Applied Analytical Statistics
FP-BAASEAcad. year: 2019/2020
Students will gain knowledge of random variable, mathematical statistics, categorical analysis, methods of regression analysis and analysis of time series describing economics and social events.
Learning outcomes of the course unit
Students acquire basic knowledge of random variables and important types of their distribution, processing data sets of quantitative and qualitative character, point and interval estimation, the most widely used parametric tests and tests of goodness of fit, simple and complex indices, linear and nonlinear regression models and analysis of time series, and will be able to use this knowledge in real business environment so that they are able to receive relevant information needed to support the management of business activities.
Fundamentals of linear algebra (sets, set operations), mathematical analysis (derivation, integral, combinatorials scheme) and probability theory (probability, conditional probability).
Recommended optional programme components
Recommended or required reading
KARPÍŠEK, Z. a M. DRDLA. Applied Statistics. Brno University of Technology, Faculty of Business and Management. Brno, 1999. ISBN 80-214-1493-6. (EN)
FIELD, A., J. MILES and Z. FIELD. Discovering Statistics Using R. 1 edition. Los Angeles, Calif.: SAGE Publications Ltd., 2012. ISBN 978-1-4462-0046-9. (EN)
BOX, George E. P., William Gordon HUNTER a J. Stuart HUNTER, 1978. Statistics for experimenters: an introduction to design, data analysis, and model building. B.m.: Wiley. ISBN 978-0-471-09315-2. (EN)
MATHEWS, P. Design of Experiments with Minitab. Milwaukee: ASQ Quality Press, 2005. ISBN 978-08-738-9637-5. (EN)
MONTGOMERY, Douglas C., 2008. Design and Analysis of Experiments. B.m.: John Wiley & Sons. ISBN 978-0-470-12866-4. (EN)
Planned learning activities and teaching methods
Teaching consists of lectures that have an explanation of basic principles and methodology of the discipline, practical problems and their sample solutions.
Exercise promote the practical knowledge of the subject presented in the lectures.
Assesment methods and criteria linked to learning outcomes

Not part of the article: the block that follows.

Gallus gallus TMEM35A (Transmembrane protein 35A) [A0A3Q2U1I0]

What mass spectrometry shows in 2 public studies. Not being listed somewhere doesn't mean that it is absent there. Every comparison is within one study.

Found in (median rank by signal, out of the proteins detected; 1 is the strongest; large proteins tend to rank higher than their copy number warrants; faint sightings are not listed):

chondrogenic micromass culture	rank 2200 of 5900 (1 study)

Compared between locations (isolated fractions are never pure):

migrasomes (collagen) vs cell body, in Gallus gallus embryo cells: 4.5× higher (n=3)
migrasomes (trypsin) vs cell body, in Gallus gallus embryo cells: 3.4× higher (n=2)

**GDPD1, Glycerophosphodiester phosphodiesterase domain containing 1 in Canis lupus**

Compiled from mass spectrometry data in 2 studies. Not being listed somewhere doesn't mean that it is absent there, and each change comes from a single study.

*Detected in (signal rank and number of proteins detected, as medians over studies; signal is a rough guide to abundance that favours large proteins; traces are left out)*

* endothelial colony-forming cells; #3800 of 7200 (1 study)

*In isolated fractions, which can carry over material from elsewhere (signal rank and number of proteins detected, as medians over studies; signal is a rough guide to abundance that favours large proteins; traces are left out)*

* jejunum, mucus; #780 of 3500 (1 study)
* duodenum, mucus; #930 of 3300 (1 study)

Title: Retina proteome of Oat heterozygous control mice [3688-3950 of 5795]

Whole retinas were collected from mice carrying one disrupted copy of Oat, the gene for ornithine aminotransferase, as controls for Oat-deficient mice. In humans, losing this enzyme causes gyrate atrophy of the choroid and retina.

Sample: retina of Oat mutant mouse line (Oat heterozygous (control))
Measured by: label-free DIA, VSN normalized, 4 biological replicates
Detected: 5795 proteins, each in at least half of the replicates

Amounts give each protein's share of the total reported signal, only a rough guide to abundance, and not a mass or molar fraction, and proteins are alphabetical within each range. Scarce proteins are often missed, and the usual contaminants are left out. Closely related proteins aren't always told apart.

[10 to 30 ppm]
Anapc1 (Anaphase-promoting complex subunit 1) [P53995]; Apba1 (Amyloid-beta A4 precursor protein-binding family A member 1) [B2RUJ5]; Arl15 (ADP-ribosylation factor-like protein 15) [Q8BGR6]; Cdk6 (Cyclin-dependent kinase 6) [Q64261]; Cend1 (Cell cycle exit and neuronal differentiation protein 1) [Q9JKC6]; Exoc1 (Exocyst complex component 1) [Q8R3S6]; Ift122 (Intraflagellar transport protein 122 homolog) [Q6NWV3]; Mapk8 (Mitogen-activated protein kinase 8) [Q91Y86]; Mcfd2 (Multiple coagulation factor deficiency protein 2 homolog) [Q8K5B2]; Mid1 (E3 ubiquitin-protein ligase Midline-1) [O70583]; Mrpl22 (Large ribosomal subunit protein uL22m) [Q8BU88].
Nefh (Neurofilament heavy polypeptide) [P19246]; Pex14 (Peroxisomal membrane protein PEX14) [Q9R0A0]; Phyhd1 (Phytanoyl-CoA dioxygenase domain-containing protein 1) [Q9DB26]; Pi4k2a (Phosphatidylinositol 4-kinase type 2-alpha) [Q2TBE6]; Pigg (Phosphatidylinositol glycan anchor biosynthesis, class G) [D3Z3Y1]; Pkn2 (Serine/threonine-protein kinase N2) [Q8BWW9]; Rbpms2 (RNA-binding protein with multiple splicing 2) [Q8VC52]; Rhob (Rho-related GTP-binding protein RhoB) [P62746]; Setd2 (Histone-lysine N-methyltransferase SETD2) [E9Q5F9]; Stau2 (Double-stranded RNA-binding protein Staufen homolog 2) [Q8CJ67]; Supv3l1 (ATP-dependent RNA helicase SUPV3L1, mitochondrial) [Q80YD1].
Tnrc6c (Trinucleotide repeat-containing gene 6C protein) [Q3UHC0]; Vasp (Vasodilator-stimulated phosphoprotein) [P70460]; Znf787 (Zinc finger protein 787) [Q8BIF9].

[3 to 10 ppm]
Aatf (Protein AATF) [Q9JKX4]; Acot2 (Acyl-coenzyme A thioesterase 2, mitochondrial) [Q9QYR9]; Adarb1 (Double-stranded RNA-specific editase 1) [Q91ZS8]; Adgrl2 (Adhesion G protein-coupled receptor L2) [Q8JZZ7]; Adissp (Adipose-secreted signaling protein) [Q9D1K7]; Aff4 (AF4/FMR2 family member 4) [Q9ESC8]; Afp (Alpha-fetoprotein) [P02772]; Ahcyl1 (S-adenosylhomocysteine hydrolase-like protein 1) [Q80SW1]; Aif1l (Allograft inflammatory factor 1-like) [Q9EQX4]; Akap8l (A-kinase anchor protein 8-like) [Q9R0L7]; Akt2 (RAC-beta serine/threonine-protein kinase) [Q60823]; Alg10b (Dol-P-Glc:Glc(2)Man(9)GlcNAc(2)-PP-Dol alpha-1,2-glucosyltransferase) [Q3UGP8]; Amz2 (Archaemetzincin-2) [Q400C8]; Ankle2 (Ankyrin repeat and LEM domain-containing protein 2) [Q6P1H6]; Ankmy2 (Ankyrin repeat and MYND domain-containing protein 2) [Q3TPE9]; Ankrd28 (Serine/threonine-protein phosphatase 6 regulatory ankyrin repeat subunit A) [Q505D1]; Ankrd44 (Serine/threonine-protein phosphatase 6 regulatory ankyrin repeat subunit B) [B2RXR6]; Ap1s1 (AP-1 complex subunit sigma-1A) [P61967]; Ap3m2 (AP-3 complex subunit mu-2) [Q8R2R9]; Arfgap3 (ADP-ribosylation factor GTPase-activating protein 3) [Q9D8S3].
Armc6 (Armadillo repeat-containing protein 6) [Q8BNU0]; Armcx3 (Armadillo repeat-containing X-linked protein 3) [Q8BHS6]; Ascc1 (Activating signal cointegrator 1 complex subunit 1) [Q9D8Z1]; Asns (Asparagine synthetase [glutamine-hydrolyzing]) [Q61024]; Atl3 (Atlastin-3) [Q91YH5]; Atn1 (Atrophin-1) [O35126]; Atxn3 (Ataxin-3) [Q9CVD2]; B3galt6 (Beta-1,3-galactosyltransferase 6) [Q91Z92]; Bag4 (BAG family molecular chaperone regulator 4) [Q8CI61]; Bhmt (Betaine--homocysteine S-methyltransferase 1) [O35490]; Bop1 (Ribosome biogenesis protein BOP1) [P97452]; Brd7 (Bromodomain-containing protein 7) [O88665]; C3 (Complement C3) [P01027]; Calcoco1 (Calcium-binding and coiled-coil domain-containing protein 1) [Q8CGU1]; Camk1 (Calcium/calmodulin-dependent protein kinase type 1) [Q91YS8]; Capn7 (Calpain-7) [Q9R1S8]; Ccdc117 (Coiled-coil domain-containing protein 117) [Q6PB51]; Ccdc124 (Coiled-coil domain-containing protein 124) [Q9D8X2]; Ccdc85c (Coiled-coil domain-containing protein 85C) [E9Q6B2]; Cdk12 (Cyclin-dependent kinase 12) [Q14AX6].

The mark, which corresponds to the total sum of points achieved (max 100 points), consists of:
- points achieved by answering theoretical questions,
- points achieved by computer-aided calculation of projects.
Student obtains the assessment after having a short talk with the tutor where his/her work is evaluated.
The grades and corresponding points:
A (100-91), B (90-81), C (80-71), D (70-61), E (60-50), F (49-0).
Language of instruction
1. Discrete and continuous random variable (basic concepts, empirical and function characteristics)
2. Important type of distributions (Binomial distribution, Poission distribution, Gauss distribution, Exponential distribution...)
3. Bivariate random variables (correlation)
4. Descriptive statistics (basic concepts, empirical characteristics, empirical distribution function)
5. Data sample analysis
6. Parameters’ estimation (point and interval estimates)
7. Test of statistical hypothesis (basic concepts and procedure)
8. Basic parametric tests (t-test, F-test, ANOVA)
9. Index analysis
10. Individual and composite indexes
11. Linear regression model (basic concepts, the least square method)
12. Non-linear regression model (linearizable and non-linearizable regression models)
13. Time series analysis (basic characteristics, decomposition)
Students will be introduced to basic concepts of discrete and continuous random variables and their major distribution, processing data files, point and interval estimation, hypothesis testing, linear and nonlinear regression models and time series analysis. Students will be able to use appropriate methods in dealing with informatics and economic problems. After completing the course, students will be prepared to practically apply these methods in ICT and related economic subjects using statistical programs.
Specification of controlled education, way of implementation and compensation for absences
Attendance at lectures is not compulsory, but is recommended. Attendance at seminars is controlled.